During a discussion of proposed changes in the city ordinance related to how the Portage Common Council conducts its business, about the only thing members agreed on Thursday was that the proposed revisions need more work.

The 7-0 vote to send the matter back to the city’s Legislative and Regulatory Committee followed spirited discussion, one successful amendment and another amendment that was turned back by a 4-3 vote.

The proposed revisions were part of the second chapter of Ordinance 17-008, related to administration.

Thursday’s Common Council meeting was supposed to have included the first reading (preliminary approval) for the following proposed changes:

  • A requirement that motions pertaining to recommendations coming from a city committee must be made either by the chairperson or a member of that committee who voted support of the recommendation.
  • A requirement that all ordinances submitted to the council must be in written form, and adding the city administrator as a person authorized to draft proposed ordinances. Under the current ordinance, drafting of ordinances can be done by either the city attorney or city clerk, at the request of the mayor or any Common Council member

The recommendations presented to the Council on Thursday were silent, however, on a matter that the Legislative and Regulatory Commission discussed at its Aug. 7 meeting – changing the Common Council’s current meeting time of 7 p.m. to an earlier time.

Rita Maass, chairwoman of the Legislative and Regulatory Committee, said no recommendation on the meeting times was included in the presentation to the council because it was the committee’s consensus that the meeting time should stay as it is. An earlier meeting time – for example, 5:30 p.m. – would likely pose a hardship for some working people, especially on evenings when a public hearing would be scheduled before the council convenes, she said.

Alderman Dennis Nachreiner said he thinks the council, and not the committee, should have the final say on the meeting time.

An effort to put the meeting time on the table died when Alderman Mike Charles withdrew his motion to set the meeting time at 6 p.m., and Nachreiner withdrew his second to the motion.

Maass pointed out that such a motion would violate one of the changes that had been proposed – to require the committee leader or a member who favored a recommendation to be the one to make the motion.

City Attorney Jesse Spankowski said the change, as proposed, would conform to Robert’s Rules of Order, in that it would forbid someone from making a motion and then arguing against his or her own motion.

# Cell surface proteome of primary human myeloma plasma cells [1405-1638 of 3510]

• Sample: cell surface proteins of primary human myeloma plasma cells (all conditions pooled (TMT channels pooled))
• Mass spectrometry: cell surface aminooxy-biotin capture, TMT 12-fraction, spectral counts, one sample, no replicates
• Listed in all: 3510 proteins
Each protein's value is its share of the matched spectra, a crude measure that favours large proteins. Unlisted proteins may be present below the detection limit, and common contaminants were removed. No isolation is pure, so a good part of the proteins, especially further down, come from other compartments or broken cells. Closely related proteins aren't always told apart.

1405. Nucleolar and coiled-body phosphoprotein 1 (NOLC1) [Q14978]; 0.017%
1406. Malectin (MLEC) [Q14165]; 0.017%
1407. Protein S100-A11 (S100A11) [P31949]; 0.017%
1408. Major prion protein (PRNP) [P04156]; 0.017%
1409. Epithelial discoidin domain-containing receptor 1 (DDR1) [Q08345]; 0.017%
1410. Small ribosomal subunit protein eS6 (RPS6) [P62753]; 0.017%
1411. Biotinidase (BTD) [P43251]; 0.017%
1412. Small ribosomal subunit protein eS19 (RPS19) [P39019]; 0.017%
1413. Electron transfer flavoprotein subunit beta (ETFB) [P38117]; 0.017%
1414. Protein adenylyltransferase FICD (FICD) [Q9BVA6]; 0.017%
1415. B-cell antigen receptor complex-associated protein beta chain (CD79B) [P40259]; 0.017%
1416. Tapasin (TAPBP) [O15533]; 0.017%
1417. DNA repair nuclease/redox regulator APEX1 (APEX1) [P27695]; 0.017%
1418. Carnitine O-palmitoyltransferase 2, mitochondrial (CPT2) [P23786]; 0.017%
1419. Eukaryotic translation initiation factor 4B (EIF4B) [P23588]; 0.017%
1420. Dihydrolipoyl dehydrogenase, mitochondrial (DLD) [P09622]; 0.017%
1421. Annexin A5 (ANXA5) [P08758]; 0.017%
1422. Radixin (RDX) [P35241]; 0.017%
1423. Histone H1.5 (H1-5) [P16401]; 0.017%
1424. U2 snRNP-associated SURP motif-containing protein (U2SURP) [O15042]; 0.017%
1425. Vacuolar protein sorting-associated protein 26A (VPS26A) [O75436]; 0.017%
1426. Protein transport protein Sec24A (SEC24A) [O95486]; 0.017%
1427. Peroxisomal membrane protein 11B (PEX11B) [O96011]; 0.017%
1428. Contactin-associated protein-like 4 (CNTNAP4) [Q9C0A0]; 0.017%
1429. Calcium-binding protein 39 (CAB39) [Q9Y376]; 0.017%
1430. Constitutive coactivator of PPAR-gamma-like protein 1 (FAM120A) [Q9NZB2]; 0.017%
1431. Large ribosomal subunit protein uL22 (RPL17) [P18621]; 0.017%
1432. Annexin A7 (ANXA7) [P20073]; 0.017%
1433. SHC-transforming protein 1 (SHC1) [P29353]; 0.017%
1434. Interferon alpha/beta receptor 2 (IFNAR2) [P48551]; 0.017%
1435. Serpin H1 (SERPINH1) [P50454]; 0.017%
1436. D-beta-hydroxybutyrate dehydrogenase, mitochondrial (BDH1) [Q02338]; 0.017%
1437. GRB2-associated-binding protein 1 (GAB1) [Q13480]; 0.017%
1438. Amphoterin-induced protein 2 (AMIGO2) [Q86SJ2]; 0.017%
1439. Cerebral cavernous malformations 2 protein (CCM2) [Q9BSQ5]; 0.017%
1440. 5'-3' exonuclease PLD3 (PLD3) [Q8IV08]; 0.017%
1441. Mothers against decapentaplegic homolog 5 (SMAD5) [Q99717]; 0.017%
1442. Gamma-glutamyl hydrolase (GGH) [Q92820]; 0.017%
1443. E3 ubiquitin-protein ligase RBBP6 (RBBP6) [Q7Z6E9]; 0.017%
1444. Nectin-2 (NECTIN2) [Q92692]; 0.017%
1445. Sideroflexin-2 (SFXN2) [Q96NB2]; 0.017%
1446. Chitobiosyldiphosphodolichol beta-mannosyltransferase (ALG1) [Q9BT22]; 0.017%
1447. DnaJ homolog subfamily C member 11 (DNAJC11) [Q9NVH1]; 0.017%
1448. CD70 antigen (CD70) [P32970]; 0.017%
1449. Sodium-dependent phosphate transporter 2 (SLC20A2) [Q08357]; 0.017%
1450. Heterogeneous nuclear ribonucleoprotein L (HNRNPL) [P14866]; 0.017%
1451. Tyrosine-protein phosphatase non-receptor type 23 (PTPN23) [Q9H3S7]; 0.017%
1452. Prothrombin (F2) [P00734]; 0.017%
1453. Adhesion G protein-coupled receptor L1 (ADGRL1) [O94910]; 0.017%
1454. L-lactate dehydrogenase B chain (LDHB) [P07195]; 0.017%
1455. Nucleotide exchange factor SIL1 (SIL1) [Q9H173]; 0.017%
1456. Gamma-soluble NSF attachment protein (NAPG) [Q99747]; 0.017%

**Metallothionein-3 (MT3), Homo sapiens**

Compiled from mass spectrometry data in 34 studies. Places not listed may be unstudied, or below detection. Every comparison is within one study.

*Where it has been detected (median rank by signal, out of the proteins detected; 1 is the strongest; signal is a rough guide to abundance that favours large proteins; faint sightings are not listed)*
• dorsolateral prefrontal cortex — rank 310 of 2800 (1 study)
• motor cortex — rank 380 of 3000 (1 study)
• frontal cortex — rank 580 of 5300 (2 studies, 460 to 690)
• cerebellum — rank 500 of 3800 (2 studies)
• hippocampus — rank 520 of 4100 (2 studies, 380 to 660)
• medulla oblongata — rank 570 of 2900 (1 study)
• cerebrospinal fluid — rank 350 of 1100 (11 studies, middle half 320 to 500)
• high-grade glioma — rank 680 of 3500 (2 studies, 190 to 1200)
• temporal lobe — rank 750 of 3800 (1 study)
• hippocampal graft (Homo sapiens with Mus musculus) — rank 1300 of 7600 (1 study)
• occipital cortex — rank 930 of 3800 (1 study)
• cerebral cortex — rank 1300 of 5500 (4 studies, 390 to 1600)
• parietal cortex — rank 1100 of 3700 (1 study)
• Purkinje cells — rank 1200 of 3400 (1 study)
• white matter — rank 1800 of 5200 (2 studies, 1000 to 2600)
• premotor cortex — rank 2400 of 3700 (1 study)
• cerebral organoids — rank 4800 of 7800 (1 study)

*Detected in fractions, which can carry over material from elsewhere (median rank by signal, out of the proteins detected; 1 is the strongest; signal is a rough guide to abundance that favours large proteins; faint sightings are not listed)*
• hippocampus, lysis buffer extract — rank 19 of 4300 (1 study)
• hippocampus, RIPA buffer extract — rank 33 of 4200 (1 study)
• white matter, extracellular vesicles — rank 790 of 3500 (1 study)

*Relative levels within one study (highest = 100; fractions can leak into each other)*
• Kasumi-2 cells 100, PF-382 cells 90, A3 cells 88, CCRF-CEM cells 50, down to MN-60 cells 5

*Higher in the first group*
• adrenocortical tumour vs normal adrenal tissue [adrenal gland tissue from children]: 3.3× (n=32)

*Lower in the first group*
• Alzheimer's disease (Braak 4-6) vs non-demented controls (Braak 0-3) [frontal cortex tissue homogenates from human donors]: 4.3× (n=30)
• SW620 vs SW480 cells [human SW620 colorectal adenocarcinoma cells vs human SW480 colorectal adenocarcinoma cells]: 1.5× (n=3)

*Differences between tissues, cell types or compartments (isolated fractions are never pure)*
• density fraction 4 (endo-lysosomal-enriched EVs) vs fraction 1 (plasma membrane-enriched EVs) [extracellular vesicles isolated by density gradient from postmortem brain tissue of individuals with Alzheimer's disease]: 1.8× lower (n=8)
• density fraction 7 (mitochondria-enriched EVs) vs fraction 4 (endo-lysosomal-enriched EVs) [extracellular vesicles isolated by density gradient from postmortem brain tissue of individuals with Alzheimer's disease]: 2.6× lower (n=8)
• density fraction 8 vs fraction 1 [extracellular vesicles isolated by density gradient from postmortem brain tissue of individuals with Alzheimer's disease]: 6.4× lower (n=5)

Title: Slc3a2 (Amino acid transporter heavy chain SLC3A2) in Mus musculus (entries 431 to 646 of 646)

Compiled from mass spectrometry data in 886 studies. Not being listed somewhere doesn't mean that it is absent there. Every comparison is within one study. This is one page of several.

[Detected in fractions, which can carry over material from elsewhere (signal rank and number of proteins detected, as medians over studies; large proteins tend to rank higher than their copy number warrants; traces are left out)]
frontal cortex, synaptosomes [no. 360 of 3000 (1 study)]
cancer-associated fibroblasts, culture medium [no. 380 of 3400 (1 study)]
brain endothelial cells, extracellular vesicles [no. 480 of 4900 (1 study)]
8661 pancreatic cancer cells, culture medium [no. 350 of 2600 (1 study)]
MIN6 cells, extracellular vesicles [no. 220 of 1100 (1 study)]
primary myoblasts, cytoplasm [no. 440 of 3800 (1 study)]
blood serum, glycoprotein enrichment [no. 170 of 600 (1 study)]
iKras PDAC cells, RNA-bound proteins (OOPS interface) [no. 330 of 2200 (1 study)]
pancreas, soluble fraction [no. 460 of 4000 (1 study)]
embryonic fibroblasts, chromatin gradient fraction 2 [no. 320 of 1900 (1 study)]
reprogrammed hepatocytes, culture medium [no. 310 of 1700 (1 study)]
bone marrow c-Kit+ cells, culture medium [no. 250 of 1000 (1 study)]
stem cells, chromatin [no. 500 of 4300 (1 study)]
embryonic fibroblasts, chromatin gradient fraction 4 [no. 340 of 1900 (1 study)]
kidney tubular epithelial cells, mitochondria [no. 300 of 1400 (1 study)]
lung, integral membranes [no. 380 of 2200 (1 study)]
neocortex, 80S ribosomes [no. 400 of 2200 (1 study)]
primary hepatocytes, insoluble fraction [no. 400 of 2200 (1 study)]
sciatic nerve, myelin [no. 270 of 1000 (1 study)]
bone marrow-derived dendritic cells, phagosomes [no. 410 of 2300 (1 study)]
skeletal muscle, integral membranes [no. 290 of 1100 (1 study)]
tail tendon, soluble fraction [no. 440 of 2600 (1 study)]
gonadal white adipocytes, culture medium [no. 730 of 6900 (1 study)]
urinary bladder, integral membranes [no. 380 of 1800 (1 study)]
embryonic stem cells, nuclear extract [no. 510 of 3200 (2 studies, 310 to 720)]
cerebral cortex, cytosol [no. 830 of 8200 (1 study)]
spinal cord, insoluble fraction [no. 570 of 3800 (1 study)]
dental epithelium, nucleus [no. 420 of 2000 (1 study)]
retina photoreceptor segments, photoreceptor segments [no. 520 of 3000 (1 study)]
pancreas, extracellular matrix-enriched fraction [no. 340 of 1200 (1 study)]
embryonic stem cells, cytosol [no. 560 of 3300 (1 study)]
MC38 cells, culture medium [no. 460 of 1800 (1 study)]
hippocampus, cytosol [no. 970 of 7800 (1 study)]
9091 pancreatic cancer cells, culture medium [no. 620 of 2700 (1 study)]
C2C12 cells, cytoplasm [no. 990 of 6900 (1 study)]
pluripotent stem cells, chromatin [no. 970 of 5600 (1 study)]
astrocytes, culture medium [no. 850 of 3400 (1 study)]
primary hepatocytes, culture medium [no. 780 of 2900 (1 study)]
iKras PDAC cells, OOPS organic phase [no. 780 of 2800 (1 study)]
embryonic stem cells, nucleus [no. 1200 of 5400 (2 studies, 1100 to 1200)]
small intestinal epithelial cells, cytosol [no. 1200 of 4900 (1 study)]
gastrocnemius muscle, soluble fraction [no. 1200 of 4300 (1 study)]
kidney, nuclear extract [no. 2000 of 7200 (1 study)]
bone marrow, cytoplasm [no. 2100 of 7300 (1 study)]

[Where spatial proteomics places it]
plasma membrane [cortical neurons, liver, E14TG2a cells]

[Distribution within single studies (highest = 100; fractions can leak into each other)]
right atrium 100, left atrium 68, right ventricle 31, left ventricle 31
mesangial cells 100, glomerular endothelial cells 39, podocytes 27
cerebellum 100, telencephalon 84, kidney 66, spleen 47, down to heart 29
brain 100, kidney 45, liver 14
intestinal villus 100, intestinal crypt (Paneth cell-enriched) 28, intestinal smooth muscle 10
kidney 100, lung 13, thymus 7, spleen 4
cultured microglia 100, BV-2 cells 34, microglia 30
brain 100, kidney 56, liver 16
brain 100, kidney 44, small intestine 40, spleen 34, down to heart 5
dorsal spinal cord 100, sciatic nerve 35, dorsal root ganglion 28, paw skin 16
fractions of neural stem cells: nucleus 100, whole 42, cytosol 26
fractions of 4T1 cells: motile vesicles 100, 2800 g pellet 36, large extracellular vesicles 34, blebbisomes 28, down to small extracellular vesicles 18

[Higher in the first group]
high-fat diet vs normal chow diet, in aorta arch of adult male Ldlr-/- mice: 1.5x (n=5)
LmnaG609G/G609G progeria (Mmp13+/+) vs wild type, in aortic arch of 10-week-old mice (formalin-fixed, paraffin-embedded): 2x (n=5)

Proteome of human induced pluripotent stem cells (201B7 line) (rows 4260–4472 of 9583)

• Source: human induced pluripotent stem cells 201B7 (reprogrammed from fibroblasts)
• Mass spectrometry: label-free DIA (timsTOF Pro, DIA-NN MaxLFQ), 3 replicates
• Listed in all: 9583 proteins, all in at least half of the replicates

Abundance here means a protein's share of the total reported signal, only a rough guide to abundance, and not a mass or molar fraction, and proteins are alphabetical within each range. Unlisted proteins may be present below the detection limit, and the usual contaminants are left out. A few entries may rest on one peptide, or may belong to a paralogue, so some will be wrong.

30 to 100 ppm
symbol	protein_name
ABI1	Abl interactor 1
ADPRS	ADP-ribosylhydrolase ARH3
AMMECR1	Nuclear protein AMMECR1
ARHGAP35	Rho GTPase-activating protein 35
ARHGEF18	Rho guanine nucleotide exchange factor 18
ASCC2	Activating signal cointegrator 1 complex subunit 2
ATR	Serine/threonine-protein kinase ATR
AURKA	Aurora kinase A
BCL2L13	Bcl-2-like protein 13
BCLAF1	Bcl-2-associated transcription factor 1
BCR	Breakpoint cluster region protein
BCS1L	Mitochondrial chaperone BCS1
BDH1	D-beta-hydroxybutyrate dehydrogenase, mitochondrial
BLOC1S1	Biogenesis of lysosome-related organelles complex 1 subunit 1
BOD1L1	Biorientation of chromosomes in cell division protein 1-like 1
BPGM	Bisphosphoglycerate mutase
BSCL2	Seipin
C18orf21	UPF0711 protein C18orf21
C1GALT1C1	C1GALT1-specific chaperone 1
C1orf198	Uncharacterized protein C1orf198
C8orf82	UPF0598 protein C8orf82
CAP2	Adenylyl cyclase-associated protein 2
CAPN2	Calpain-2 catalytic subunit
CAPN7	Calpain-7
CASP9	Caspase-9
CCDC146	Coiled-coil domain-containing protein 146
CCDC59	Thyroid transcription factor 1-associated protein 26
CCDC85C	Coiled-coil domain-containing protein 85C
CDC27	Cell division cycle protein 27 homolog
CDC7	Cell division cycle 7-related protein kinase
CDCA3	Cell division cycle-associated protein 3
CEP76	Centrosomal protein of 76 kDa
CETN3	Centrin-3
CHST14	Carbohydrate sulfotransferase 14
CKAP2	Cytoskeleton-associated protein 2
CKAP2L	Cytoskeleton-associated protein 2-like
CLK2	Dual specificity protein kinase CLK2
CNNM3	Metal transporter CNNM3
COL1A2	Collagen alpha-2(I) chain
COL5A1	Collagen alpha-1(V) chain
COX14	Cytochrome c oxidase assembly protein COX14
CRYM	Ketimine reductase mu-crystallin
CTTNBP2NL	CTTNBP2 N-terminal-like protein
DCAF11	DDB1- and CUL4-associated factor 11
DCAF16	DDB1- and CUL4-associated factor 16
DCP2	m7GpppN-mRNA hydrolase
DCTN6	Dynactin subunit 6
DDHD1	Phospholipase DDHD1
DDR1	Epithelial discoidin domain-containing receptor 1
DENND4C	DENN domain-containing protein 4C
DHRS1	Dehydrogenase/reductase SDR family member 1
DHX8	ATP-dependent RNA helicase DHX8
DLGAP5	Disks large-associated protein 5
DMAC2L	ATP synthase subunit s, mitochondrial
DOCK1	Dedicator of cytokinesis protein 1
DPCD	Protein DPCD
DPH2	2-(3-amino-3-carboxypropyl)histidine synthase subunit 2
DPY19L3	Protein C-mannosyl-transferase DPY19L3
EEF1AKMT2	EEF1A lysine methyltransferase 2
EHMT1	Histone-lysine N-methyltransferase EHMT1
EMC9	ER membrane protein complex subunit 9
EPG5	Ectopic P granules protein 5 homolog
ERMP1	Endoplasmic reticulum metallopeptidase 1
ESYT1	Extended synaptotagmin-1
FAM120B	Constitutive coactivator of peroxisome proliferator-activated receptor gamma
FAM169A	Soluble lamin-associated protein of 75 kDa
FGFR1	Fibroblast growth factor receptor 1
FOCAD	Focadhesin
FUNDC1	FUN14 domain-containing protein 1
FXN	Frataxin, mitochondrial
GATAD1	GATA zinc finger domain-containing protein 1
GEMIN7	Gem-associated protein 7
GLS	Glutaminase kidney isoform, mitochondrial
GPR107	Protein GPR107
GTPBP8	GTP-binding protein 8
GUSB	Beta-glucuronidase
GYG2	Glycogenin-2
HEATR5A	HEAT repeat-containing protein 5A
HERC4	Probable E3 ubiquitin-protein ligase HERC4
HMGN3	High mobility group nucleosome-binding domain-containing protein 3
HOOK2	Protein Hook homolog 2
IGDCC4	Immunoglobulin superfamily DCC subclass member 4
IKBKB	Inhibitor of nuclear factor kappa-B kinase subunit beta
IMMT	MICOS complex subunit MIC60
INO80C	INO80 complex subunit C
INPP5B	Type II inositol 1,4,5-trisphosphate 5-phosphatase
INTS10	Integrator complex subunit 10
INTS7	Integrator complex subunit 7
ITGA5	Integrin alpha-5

But Alderman Mark Hahn said he is concerned that if adopted as proposed, it would result in council members running afoul of it, however inadvertently.

He offered an example from one of the bodies of which he is a member, the Parks and Recreation Board.

On July 6, the board voted 3-2 to reverse its previous recommendation against a band shell in Pauquette Park. That board has just two Common Council members, Hahn and Charles, and both voted in the minority, against the recommended reversal.

Since a member would have to introduce a committee’s recommendation to get it discussed by the full Common Council, then Hahn said he would be violating the ordinance if it requires that the member introducing a recommendation be in favor of it.

Alderman Bill Kutzke had a problem with the other measure, to add the city administrator as a potential author of ordinances. By rights, he said, any council member – in fact, any citizen – should be allowed to propose an ordinance in writing, and each ordinance should get timely discussion, instead of potentially being forgotten or set aside by the city attorney, clerk or administrator.

Mayor Rick Dodd noted, however, that almost every ordinance that comes before the council is heard first by the Legislative and Regulatory Committee, and it should take the administrator, attorney or clerk no more than 60 days to draft the ordinance in the proper form, ensure that it conforms to state statutes and determine where it would go in the city’s ordinance code.

The proposal to require a committee member who favored a recommendation to move for Common Council consideration was amended to remove the words “or reference” from the line that ended “…and such motion shall reflect or reference the committee’s recommendation.”

But a later motion failed, 4-3, to remove the whole sentence requiring that committee recommendations be introduced by the committee chairperson or a member who favored the recommendation.

When Alderman Jeffrey Monfort asked for clarification as to what a “yes” or “no” vote means on the proposed amendment, Dodd said a member who favors leaving the sentence in the proposal would vote “no” on the motion to remove the sentence.

When Maass suggested that this was tantamount to telling a council member how to vote on the matter, both Dodd and Monfort disagreed, saying Dodd merely offered a clarification of what a vote would mean.

Hahn’s motion to send back to committee all of the recommendations on 17-008 – including those related to meeting times – got unanimous approval. Aldersmen Doug Klapper and Martin Havlovic were absent.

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